It is the second successive month that the figure has risen - bringing the total to the highest level since December 2015, when there were also 927 under-18s in custody.
Jacob Tas, chief executive of social justice charity Nacro, which is developing plans to improve the way young offenders are supported on leaving custody alongside the YJB and Ministry of Justice, said: "It is very disappointing that figures from the YJB show that youth custody levels are showing a continuous rise for the first time in almost a decade, with over six per cent more children and young people aged up to 18 within the secure estate, in comparison to 2016."
"With the juvenile proven reoffending rate following custody currently standing at 69.4 per cent, it is now more likely that increasing numbers of young people will get caught up in a destructive cycle of offending that they will struggle to get out of."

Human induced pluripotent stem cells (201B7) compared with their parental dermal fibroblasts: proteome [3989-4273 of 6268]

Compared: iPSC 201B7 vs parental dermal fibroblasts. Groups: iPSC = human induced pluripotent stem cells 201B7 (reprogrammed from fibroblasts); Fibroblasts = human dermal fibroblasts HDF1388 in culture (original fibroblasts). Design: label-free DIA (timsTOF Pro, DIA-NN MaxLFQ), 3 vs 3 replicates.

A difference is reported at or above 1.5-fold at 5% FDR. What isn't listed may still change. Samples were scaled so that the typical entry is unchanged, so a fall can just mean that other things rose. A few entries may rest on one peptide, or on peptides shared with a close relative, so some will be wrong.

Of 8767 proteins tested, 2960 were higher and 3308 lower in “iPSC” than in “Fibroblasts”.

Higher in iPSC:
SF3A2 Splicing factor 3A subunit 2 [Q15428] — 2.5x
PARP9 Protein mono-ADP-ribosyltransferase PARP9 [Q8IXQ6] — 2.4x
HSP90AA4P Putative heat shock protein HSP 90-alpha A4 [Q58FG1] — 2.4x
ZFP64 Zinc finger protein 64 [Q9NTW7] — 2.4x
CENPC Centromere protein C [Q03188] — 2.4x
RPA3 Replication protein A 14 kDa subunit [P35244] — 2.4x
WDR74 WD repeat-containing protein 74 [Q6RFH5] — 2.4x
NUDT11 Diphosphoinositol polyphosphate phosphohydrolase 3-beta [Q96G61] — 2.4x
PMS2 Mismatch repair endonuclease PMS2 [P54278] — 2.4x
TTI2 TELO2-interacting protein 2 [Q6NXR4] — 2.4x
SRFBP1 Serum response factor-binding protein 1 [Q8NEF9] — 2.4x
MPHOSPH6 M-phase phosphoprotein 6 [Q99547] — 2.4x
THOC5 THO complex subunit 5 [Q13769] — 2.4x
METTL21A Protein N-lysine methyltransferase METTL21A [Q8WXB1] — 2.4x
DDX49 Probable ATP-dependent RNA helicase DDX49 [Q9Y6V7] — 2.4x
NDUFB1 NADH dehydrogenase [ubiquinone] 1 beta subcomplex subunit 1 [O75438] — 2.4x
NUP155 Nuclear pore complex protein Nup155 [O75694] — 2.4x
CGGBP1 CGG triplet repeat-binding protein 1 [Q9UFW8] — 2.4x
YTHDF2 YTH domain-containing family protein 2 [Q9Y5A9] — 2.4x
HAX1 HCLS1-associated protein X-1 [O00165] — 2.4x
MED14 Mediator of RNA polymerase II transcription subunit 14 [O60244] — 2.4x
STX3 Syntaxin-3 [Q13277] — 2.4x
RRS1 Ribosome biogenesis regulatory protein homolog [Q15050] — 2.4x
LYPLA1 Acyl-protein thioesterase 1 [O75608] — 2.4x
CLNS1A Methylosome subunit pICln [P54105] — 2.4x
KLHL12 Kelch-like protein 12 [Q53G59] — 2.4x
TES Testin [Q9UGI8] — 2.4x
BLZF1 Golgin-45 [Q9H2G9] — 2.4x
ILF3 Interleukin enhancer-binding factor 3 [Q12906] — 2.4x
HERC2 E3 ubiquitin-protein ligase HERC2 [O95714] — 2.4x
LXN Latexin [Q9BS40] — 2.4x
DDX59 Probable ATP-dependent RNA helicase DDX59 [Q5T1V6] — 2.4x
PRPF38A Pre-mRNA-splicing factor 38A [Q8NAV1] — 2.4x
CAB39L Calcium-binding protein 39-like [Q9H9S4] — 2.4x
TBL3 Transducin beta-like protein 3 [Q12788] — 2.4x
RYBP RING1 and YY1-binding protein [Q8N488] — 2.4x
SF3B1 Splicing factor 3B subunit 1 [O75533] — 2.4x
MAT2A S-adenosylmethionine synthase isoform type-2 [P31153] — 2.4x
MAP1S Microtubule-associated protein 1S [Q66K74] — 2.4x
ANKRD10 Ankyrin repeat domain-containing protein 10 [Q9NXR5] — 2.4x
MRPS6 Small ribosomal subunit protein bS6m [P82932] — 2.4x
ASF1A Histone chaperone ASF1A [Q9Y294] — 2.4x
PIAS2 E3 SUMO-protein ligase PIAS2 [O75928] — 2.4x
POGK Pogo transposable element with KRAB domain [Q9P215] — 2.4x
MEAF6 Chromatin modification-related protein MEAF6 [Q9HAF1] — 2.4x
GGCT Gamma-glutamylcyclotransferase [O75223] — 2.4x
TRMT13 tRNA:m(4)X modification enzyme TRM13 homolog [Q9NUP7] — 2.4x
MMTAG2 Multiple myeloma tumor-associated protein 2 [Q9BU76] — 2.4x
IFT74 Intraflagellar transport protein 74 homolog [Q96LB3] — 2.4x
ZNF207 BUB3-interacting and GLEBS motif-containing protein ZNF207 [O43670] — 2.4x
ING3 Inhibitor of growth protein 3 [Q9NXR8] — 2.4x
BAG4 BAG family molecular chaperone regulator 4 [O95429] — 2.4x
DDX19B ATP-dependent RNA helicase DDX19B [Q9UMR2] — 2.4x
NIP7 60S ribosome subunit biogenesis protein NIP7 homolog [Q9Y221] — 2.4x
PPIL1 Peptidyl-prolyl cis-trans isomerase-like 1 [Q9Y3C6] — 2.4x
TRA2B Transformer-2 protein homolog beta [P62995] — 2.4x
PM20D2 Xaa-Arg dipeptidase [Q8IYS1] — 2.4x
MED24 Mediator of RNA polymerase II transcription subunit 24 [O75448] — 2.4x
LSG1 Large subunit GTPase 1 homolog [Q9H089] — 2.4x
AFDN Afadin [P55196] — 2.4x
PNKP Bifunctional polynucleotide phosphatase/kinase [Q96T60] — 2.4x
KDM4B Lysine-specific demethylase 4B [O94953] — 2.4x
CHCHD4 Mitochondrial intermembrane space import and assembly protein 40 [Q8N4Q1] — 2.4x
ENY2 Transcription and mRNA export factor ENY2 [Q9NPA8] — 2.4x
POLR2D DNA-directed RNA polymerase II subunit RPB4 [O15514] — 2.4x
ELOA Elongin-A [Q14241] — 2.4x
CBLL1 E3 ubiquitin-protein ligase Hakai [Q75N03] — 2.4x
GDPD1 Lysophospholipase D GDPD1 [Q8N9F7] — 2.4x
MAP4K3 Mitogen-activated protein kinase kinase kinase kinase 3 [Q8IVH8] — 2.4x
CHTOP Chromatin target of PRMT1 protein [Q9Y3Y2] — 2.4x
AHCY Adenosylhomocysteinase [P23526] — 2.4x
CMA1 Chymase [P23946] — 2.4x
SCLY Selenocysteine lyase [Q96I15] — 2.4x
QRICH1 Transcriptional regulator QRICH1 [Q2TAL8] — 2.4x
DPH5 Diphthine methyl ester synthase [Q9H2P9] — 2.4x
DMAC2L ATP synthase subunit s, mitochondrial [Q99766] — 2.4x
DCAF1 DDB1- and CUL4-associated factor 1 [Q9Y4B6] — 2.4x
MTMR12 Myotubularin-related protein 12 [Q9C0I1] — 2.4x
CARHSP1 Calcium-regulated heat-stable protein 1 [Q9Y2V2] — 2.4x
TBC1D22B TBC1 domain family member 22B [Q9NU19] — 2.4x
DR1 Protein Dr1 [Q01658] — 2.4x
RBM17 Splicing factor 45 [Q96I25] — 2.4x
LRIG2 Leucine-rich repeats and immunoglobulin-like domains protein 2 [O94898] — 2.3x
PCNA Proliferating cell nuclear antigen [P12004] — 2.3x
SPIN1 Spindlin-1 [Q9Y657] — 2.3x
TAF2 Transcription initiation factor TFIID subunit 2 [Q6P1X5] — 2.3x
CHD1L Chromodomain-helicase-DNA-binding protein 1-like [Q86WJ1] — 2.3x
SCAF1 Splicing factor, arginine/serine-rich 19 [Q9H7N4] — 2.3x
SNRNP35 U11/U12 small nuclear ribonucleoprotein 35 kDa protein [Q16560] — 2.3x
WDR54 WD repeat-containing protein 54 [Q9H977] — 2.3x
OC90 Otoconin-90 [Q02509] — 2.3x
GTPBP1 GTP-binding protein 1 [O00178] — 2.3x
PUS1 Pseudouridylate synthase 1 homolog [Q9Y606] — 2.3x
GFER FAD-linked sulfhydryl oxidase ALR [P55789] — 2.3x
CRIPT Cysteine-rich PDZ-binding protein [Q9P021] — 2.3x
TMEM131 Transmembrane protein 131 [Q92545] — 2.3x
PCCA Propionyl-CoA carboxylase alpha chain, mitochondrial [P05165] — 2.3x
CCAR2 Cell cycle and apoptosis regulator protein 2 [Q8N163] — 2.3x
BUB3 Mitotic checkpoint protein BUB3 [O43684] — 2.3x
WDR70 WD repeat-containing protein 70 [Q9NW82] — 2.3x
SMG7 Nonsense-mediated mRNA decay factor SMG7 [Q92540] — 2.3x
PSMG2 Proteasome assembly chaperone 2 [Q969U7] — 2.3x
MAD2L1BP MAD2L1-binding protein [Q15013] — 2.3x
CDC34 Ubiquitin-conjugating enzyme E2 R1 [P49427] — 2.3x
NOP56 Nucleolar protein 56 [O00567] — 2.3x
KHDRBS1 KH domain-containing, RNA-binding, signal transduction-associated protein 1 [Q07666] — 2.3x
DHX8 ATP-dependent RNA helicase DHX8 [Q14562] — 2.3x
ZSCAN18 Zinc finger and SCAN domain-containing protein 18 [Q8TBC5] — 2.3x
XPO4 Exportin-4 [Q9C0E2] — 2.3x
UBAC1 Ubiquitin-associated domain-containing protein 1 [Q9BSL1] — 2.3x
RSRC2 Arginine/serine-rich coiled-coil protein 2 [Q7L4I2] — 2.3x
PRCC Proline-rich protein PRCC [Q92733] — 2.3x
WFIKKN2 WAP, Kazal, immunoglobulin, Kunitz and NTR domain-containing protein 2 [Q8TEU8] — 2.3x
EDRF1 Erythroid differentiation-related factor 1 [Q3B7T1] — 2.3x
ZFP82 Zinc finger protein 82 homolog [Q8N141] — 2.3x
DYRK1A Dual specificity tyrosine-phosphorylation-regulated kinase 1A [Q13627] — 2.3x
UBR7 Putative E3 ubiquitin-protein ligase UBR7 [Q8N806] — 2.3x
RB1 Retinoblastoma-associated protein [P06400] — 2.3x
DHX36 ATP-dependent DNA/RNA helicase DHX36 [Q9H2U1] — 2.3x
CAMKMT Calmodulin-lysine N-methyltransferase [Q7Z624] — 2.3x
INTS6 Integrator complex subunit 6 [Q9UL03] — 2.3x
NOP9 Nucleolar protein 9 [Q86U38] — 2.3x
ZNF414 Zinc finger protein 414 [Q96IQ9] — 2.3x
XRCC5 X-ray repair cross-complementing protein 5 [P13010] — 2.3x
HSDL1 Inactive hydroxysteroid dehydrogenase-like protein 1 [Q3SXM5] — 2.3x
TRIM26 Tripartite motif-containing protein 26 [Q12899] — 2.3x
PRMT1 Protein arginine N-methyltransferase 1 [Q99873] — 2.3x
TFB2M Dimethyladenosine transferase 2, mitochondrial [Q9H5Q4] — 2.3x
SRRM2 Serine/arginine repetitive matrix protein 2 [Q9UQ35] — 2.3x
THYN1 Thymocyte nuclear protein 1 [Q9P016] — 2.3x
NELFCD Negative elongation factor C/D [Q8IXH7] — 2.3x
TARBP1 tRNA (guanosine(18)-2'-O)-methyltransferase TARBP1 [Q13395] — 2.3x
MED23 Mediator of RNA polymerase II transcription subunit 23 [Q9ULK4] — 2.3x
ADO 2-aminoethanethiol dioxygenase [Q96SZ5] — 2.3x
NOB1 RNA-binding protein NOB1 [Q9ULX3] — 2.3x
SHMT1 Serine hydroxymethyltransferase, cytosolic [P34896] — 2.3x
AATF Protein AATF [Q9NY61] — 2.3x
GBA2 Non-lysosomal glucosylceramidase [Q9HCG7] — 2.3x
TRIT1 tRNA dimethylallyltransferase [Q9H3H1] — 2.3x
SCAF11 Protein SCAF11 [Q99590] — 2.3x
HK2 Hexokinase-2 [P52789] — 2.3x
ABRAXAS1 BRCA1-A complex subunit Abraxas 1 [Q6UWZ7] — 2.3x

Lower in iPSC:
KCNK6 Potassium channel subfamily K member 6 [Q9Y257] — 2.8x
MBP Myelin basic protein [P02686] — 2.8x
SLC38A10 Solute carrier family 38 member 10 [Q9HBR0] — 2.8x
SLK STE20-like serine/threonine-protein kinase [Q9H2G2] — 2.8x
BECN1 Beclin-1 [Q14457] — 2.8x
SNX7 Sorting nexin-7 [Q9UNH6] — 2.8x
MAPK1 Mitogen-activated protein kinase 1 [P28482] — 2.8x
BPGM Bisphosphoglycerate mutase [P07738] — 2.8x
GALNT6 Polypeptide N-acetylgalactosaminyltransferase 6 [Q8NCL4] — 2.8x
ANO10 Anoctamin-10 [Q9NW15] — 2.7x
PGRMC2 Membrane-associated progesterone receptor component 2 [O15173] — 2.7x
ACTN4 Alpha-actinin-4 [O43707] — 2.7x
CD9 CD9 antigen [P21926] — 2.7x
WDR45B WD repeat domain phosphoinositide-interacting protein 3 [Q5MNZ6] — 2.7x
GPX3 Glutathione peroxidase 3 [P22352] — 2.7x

Tas said there is overwhelming evidence that the majority of children and young people in custody come from disadvantaged families and communities, with experiences of childhood trauma such as neglect and abuse.
"Failing to identify trauma and mental health concerns at the earliest opportunity means pre-existing trauma and mental health concerns will get worse during time in custody," he said.
"This leads to the type of dysfunctional behaviour that causes repeat offending.
"To ensure that this worrying trend does not continue, there must be a relentless focus upon putting resettlement at the heart of a custodial sentence, so that young people can take the important steps they need to move on from crime, identify and achieve their goals, and flourish in our communities."
Youth custody levels fell to a historic low of 829 in December 2016, but have been rising since then.
The YJB, which was relieved of responsibility for youth custody in April, has said it is monitoring the situation.